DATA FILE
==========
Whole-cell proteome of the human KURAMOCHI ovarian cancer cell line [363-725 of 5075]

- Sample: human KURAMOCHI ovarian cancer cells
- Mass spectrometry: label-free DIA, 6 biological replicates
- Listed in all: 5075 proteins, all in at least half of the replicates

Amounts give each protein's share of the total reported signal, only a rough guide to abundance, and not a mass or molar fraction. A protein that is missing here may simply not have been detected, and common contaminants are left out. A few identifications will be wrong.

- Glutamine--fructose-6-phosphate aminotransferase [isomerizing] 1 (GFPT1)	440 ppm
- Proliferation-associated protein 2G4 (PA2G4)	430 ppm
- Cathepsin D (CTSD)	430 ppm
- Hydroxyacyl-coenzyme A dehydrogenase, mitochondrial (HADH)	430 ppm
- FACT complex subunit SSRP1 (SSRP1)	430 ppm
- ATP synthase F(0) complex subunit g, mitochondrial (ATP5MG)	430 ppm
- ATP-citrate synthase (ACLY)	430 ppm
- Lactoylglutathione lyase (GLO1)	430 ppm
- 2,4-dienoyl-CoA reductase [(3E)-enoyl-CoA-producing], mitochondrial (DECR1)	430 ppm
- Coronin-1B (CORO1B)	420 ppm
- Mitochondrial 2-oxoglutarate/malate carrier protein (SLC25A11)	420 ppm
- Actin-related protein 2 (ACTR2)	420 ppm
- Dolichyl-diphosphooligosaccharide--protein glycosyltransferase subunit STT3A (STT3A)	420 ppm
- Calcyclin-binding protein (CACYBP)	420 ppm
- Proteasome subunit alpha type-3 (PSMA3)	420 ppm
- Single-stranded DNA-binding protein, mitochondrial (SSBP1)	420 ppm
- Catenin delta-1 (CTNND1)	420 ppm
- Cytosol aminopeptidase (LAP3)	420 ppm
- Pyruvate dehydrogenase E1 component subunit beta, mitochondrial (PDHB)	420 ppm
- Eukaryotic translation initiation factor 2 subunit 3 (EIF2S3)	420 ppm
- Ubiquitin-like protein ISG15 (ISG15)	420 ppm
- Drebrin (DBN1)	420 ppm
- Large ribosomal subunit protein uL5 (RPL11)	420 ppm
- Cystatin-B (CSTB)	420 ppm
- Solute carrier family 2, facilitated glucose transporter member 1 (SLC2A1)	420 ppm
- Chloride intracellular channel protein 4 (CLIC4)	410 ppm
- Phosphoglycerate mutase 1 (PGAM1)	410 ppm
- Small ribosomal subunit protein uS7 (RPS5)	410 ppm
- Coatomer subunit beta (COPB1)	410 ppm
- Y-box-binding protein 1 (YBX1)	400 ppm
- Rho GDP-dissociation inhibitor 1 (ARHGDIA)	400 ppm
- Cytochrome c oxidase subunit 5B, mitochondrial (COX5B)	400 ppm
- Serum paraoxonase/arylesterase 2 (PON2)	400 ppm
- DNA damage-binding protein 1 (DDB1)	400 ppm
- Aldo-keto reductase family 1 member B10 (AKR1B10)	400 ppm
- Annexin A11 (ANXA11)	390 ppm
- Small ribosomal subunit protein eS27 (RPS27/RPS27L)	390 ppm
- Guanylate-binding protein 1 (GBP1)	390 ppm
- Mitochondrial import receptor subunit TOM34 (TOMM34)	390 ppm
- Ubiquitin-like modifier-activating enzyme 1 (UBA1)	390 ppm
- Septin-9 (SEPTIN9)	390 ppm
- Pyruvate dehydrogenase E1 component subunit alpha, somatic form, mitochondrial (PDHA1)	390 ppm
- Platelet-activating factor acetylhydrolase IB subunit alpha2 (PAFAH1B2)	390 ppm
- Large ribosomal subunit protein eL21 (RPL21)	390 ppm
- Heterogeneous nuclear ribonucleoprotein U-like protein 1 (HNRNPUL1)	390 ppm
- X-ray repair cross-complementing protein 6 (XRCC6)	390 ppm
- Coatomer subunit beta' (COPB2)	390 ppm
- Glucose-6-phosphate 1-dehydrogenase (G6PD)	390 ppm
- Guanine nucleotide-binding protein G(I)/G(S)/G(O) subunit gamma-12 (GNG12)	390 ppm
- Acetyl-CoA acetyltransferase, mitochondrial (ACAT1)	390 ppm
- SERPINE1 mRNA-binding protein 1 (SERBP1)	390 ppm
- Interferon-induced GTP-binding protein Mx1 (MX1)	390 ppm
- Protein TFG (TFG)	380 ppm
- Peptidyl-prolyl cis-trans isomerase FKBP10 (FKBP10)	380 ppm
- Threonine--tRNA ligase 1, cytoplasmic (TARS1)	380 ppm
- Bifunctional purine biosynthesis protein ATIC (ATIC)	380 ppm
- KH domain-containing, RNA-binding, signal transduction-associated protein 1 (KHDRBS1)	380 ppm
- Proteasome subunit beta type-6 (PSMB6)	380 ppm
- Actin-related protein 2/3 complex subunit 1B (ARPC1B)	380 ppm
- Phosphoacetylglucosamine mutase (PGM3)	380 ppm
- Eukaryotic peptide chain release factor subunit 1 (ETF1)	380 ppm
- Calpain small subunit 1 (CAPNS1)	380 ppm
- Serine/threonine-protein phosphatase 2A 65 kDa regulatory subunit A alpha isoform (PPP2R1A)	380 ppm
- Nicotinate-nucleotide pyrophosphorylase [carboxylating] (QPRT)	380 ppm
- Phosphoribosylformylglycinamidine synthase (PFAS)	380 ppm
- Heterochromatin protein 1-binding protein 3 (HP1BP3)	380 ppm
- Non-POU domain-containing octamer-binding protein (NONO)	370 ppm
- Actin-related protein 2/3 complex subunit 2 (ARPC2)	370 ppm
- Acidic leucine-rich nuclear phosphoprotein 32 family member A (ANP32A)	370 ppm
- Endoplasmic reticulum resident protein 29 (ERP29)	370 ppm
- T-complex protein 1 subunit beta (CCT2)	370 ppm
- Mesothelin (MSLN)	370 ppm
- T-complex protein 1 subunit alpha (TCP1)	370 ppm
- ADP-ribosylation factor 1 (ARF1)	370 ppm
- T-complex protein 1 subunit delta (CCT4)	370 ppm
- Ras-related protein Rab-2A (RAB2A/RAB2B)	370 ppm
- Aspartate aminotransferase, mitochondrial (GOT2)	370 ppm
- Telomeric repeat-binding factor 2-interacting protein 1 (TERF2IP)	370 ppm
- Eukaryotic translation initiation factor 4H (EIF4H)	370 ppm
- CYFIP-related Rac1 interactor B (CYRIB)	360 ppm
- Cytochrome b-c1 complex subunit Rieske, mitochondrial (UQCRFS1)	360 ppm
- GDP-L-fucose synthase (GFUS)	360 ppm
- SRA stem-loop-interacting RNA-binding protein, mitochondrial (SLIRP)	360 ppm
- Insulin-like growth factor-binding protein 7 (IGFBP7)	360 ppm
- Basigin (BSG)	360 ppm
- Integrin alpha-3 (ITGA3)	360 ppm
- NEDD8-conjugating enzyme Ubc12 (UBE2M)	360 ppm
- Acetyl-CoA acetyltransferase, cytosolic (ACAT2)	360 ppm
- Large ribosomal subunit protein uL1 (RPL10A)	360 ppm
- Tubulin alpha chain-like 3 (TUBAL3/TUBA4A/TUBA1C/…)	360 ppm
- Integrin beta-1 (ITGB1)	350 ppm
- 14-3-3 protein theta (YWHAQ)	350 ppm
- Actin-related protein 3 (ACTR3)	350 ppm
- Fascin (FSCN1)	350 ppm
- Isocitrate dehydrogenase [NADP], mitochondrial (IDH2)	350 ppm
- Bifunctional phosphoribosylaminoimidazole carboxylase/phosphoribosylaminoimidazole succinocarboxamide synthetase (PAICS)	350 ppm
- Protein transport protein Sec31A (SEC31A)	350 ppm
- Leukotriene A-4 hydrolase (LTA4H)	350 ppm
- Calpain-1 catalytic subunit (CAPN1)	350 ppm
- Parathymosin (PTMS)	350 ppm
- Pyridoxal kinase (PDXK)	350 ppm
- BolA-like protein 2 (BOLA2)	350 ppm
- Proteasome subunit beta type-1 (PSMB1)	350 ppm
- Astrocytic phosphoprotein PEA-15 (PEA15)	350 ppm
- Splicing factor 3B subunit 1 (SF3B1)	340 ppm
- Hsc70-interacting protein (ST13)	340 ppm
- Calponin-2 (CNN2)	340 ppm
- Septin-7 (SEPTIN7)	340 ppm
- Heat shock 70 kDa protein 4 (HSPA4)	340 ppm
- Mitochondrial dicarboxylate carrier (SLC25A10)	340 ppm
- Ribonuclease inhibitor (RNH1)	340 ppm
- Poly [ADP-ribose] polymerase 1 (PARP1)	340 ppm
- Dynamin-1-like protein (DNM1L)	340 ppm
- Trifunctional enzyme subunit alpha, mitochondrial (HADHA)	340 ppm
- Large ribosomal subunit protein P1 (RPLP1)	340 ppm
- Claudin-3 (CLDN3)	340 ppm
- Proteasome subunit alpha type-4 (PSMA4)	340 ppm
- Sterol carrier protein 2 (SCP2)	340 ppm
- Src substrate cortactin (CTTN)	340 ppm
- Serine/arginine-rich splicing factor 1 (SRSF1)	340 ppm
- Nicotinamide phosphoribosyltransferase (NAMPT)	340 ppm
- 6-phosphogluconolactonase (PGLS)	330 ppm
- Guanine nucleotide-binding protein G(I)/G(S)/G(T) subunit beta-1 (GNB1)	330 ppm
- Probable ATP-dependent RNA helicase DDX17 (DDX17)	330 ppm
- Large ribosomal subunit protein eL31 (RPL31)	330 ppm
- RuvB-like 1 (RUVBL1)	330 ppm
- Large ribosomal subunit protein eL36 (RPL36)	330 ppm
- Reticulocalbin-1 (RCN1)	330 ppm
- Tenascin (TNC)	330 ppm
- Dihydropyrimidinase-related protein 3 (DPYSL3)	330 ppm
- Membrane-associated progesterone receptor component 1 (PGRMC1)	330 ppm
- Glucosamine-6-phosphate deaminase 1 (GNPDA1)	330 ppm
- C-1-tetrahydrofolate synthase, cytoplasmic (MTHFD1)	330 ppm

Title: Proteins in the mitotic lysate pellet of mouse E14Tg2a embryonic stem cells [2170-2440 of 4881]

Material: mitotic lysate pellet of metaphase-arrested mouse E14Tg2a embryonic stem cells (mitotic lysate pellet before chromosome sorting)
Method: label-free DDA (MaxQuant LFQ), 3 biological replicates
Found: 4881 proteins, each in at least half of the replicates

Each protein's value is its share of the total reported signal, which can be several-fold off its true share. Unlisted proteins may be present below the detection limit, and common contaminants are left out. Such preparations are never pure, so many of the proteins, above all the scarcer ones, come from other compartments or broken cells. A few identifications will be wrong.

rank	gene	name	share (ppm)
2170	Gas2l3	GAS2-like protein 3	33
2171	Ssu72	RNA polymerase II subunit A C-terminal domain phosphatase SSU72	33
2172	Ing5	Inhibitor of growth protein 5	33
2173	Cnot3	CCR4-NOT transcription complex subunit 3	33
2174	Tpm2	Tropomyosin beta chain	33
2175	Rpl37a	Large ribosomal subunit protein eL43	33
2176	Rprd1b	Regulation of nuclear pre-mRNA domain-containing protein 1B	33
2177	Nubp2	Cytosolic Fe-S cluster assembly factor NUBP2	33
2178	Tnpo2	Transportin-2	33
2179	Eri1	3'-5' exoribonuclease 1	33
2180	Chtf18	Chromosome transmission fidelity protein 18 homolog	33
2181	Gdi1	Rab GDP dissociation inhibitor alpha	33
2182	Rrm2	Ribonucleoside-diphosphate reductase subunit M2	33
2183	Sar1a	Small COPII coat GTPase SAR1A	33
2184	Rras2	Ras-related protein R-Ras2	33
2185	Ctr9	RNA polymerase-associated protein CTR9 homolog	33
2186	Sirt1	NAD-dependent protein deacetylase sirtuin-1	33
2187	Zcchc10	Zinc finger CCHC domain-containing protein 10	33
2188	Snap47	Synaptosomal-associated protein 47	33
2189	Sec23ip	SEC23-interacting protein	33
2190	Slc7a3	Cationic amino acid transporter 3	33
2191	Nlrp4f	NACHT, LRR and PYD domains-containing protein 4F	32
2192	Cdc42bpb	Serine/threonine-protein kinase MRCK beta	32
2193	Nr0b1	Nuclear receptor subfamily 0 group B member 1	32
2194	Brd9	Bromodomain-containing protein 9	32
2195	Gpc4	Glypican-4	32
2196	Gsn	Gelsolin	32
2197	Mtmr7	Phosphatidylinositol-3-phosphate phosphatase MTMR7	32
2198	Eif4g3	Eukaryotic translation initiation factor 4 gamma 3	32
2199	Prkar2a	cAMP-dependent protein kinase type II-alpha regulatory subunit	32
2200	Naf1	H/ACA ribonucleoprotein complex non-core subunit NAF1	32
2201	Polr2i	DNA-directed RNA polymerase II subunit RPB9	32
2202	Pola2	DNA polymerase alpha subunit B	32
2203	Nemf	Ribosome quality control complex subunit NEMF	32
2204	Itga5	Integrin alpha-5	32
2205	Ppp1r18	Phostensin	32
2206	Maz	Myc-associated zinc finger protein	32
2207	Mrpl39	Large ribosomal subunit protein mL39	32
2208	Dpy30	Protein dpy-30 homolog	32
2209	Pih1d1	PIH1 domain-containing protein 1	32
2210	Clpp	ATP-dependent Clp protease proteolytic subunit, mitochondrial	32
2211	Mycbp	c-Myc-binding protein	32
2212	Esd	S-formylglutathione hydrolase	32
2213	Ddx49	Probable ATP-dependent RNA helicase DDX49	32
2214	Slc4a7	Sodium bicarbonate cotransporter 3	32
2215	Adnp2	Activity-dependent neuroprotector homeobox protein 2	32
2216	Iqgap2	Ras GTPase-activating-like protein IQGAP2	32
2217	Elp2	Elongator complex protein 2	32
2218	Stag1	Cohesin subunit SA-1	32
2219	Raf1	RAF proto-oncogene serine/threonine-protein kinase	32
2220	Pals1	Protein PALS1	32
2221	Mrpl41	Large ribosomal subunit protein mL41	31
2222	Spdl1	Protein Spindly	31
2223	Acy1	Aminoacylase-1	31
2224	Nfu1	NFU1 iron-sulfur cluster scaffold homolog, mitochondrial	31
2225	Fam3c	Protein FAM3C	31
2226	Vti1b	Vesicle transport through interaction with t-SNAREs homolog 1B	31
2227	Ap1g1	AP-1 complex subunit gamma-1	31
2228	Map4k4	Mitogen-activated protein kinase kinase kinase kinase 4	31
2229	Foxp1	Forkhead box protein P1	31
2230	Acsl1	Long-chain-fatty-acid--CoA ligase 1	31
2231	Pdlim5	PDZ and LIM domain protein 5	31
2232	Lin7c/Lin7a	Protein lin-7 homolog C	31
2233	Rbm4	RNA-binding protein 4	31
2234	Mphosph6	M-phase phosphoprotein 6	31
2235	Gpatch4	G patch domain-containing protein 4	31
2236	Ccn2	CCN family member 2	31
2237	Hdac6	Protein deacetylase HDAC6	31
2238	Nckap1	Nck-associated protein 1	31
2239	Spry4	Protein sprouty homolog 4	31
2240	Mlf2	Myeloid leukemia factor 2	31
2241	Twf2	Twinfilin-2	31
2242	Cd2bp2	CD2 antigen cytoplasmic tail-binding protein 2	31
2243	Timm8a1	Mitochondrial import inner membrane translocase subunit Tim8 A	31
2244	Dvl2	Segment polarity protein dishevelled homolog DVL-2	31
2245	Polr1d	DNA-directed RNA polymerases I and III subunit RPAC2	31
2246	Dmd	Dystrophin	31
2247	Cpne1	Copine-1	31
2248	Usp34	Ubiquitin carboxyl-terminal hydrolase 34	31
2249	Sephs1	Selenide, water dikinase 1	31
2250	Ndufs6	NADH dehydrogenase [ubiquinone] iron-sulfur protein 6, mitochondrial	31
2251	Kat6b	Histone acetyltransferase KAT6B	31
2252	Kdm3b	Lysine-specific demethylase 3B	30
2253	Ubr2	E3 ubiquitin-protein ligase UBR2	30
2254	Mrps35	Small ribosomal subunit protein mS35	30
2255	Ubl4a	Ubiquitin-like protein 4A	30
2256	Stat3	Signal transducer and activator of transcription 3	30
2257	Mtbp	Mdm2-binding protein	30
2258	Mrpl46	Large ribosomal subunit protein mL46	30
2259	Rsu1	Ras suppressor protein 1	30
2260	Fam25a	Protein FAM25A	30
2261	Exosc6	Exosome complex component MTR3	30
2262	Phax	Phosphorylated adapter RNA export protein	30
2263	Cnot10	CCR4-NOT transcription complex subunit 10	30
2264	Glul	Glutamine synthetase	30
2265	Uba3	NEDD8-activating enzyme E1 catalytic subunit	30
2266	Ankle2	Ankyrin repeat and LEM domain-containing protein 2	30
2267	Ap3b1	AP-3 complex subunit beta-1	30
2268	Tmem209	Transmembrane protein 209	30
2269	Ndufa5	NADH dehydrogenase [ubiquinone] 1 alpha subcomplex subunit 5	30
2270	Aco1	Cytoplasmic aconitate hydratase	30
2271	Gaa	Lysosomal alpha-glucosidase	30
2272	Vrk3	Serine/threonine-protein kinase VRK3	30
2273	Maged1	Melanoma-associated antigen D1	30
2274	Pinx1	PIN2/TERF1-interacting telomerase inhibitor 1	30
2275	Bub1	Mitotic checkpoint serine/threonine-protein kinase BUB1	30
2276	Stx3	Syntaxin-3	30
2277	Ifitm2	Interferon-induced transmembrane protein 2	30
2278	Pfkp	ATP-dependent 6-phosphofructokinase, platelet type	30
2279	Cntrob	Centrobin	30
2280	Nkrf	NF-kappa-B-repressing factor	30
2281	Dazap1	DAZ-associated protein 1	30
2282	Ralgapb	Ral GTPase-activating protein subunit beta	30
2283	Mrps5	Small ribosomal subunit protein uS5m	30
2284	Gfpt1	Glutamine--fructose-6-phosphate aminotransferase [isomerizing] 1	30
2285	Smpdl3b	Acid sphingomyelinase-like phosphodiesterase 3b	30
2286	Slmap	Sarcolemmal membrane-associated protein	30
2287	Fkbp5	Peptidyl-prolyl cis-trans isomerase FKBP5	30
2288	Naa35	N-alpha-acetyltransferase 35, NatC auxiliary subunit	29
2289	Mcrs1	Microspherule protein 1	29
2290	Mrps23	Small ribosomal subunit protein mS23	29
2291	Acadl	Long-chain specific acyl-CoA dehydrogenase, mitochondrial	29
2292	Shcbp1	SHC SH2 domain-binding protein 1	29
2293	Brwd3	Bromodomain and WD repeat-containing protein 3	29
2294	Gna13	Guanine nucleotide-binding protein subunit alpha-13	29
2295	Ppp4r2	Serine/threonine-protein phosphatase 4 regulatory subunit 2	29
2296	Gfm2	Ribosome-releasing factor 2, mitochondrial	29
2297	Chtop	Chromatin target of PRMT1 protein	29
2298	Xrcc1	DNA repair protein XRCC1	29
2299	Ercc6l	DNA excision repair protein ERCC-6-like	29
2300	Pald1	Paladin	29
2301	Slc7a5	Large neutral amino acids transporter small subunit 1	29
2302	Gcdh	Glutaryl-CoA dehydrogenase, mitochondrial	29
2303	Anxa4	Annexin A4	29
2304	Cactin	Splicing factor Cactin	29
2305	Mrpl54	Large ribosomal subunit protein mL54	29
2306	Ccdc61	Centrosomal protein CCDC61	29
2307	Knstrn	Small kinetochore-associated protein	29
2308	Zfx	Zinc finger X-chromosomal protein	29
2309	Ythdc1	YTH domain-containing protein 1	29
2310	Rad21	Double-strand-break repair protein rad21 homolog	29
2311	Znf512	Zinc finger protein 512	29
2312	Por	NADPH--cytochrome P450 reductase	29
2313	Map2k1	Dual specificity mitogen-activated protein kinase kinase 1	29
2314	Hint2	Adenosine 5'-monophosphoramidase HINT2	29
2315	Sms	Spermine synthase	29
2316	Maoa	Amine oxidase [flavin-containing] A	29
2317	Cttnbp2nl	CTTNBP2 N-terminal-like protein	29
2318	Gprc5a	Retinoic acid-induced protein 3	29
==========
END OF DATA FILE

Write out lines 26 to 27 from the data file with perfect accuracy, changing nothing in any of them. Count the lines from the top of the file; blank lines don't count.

- Ubiquitin-like protein ISG15 (ISG15)	420 ppm
- Drebrin (DBN1)	420 ppm